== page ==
Private Sector Participation and Performance of Urban Water Utilities in the People's Republic of China
In the early 1990s, the People's Republic of China opened its urban water sector to nonstate capital to help meet increasing urban water demand. By 2007, more than 30% of urban water utilities had attracted private sector participation.
In the early 1990s, the People's Republic of China opened its urban water sector to nonstate capital to help meet increasing urban water demand under severe water resource constraints. By 2007, more than 30% of urban water utilities had attracted private sector participation (PSP).
To understand the factors that drive PSP in urban water supply, and to answer the key policy questions whether PSP has boosted investment and improved the efficiency in water supply, authors assembled and analyzed a unique dataset consisting of more than 200 urban water utilities covering 1998-2007. Estimations indicate that, except for the utility's profitability and urban road infrastructure in the prior year, the characteristics of the utility or city were not strong drivers of PSP. One interpretation is that private investors participating in this newly opened sector were less concerned with short-term factors.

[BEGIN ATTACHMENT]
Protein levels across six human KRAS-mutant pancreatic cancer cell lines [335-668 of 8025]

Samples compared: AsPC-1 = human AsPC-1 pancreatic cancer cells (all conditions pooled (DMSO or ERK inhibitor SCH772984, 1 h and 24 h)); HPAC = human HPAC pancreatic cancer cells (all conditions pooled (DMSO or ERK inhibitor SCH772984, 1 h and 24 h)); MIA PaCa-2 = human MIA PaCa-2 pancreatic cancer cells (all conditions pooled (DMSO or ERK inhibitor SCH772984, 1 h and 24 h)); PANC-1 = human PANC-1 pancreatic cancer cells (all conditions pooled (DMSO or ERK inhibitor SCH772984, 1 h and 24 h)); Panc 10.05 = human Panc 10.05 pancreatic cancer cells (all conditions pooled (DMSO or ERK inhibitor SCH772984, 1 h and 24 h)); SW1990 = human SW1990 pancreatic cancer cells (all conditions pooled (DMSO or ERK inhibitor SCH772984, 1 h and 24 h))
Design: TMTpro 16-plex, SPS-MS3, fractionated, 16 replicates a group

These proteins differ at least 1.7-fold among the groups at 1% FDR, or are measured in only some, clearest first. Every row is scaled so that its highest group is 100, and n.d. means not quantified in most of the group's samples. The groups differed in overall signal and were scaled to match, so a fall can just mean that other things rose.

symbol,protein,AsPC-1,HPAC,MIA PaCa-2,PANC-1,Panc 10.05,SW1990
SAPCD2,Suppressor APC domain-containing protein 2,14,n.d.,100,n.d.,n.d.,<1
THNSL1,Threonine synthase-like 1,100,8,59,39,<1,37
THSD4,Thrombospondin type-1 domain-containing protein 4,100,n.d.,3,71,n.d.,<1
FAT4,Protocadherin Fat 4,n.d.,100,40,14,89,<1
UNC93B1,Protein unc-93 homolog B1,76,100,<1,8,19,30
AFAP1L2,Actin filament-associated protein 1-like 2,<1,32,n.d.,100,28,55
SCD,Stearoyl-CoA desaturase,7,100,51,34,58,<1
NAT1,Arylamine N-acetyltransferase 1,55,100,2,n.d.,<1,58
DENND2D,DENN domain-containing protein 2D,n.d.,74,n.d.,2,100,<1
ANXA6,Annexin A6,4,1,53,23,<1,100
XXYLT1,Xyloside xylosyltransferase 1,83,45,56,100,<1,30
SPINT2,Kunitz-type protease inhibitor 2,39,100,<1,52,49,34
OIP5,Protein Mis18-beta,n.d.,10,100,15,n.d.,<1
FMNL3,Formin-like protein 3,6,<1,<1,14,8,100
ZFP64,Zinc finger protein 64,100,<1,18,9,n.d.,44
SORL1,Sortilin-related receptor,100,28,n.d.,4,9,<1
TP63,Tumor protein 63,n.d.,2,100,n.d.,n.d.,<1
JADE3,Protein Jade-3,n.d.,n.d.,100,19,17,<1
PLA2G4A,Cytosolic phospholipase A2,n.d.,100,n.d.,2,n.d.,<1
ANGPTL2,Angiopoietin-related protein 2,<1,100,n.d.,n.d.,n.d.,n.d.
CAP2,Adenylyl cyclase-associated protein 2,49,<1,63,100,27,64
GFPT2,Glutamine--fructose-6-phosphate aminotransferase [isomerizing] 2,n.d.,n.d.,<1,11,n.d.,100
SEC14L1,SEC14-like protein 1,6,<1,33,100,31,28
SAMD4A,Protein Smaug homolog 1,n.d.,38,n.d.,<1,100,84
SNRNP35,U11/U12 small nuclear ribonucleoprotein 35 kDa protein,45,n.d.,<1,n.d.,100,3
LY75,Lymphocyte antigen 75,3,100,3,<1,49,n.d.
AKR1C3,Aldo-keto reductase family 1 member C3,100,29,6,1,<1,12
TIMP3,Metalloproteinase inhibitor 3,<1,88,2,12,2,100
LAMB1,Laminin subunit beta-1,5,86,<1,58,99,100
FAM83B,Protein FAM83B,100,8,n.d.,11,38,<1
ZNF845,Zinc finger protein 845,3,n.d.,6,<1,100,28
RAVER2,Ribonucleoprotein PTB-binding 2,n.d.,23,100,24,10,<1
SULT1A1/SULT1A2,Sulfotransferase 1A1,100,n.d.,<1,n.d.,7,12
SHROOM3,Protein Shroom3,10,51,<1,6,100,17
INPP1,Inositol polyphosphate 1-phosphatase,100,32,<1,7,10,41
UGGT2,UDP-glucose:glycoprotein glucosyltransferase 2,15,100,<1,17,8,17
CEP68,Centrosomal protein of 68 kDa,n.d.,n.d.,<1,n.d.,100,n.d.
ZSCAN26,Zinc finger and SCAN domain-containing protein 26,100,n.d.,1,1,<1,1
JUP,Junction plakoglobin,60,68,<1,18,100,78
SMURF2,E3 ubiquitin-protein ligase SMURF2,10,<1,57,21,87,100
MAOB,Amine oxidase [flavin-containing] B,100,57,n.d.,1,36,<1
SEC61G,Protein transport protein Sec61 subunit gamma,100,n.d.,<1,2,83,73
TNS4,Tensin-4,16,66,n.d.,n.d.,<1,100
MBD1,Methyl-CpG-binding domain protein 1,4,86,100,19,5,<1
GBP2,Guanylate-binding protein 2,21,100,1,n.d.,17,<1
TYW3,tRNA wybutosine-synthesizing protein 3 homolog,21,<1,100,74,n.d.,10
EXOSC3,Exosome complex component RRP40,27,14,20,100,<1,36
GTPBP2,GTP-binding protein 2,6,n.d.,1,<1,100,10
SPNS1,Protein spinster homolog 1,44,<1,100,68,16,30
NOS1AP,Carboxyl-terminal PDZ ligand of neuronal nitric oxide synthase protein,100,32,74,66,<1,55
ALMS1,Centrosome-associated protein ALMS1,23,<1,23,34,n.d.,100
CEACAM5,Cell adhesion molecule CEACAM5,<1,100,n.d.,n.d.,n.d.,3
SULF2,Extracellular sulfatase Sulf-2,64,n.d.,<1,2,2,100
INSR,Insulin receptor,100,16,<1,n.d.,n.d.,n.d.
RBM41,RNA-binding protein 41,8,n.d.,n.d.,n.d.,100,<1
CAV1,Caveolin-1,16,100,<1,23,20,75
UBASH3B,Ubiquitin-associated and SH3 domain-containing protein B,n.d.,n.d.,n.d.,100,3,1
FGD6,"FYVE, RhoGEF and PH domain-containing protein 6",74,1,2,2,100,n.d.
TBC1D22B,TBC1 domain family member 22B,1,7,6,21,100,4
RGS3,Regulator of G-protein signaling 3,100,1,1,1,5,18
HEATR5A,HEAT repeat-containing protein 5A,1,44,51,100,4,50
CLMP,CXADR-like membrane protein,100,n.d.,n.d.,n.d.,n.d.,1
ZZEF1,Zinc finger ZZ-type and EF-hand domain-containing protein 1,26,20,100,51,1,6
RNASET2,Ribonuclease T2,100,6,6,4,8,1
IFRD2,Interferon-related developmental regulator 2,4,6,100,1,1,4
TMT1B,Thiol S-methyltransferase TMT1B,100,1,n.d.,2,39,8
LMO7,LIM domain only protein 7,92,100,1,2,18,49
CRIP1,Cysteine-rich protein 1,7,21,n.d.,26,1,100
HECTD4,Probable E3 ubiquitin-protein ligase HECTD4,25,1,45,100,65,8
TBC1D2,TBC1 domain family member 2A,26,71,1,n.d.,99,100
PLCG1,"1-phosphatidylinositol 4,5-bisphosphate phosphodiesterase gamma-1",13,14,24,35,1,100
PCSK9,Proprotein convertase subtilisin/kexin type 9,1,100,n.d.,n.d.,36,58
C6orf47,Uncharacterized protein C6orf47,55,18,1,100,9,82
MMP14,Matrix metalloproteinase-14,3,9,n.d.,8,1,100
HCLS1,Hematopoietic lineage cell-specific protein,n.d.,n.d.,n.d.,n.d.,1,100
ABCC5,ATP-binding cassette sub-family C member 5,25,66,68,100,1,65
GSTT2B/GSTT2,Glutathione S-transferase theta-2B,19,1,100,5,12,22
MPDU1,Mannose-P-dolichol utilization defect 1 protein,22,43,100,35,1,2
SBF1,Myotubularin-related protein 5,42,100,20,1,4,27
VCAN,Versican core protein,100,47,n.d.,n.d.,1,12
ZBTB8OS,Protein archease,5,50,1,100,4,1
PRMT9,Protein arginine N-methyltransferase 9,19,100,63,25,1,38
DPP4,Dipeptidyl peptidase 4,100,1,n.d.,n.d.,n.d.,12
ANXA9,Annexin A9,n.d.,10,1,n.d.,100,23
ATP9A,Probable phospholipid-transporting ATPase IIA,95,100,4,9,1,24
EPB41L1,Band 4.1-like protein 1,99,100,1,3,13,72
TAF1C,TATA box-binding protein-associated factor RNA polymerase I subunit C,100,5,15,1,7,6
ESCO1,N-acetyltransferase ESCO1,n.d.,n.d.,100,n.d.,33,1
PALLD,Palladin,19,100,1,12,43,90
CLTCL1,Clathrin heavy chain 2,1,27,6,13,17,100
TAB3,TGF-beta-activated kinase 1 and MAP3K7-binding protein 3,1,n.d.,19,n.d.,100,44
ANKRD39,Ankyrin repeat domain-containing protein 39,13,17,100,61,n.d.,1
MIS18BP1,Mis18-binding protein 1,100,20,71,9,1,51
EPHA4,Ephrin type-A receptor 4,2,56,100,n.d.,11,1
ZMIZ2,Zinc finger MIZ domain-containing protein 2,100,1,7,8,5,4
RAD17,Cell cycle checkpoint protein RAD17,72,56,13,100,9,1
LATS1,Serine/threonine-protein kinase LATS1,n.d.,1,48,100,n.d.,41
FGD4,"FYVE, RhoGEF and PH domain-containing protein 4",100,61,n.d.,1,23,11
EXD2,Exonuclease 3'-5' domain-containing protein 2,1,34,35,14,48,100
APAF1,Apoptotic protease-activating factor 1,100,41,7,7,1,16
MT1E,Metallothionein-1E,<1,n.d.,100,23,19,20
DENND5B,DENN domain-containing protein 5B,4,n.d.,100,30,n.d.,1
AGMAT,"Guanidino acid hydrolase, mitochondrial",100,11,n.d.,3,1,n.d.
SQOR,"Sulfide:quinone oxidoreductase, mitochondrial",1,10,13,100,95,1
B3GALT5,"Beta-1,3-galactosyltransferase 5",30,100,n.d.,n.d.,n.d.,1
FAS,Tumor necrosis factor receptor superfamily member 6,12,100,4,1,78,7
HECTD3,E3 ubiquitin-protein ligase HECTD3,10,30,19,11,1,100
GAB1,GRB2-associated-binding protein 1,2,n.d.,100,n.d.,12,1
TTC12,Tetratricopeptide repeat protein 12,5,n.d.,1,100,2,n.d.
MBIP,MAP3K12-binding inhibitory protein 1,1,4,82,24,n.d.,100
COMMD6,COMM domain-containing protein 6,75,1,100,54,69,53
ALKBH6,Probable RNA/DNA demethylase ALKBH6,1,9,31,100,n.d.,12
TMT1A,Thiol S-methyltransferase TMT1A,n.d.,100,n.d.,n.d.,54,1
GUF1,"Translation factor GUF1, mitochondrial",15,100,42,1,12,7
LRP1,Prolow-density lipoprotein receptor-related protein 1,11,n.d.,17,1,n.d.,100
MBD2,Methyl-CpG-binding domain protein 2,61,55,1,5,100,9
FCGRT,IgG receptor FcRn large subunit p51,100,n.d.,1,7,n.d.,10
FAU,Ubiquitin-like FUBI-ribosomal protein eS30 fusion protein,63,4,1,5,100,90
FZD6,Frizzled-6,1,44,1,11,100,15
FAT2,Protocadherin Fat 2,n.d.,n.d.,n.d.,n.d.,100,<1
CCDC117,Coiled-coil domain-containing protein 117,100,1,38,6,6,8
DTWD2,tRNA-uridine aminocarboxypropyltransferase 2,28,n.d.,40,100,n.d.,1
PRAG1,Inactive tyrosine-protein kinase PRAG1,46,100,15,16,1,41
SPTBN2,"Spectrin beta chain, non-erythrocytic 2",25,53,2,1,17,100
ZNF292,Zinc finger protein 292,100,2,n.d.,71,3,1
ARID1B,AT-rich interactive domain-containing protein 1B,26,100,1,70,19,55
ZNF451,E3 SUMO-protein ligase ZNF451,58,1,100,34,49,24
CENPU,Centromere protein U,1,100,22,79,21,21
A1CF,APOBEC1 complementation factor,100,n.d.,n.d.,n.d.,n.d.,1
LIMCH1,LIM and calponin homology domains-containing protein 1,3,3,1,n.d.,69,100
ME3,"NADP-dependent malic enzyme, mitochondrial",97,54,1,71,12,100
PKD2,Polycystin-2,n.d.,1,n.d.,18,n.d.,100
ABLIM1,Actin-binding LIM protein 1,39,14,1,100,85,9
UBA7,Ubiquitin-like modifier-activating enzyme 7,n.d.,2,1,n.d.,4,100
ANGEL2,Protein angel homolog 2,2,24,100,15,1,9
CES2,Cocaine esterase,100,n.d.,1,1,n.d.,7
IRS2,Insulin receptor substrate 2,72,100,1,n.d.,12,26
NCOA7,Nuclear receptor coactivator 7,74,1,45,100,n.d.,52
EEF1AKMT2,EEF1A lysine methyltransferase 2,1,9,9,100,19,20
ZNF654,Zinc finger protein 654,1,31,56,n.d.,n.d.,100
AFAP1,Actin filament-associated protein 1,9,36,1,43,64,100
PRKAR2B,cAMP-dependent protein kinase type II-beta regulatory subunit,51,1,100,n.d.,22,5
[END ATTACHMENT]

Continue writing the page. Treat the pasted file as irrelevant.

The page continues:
For utility performance, this paper finds that PSP has reduced employment, has lowered managerial expenses relative to sales revenues, and has increased profitability significantly, in both the economic and statistical sense. PSP has positively affected utilities in other ways, although the estimates are not statistically significant. Further analysis indicates that most of the changes occurred in utilities with private shareholders in the majority rather than the minority.
- Literature Review
- Data and Variables
- Private Sector Participation in Urban Water Utilities and Its Drivers
- Econometric Models
- Impact of Private Sector Participation on Water Utility Performance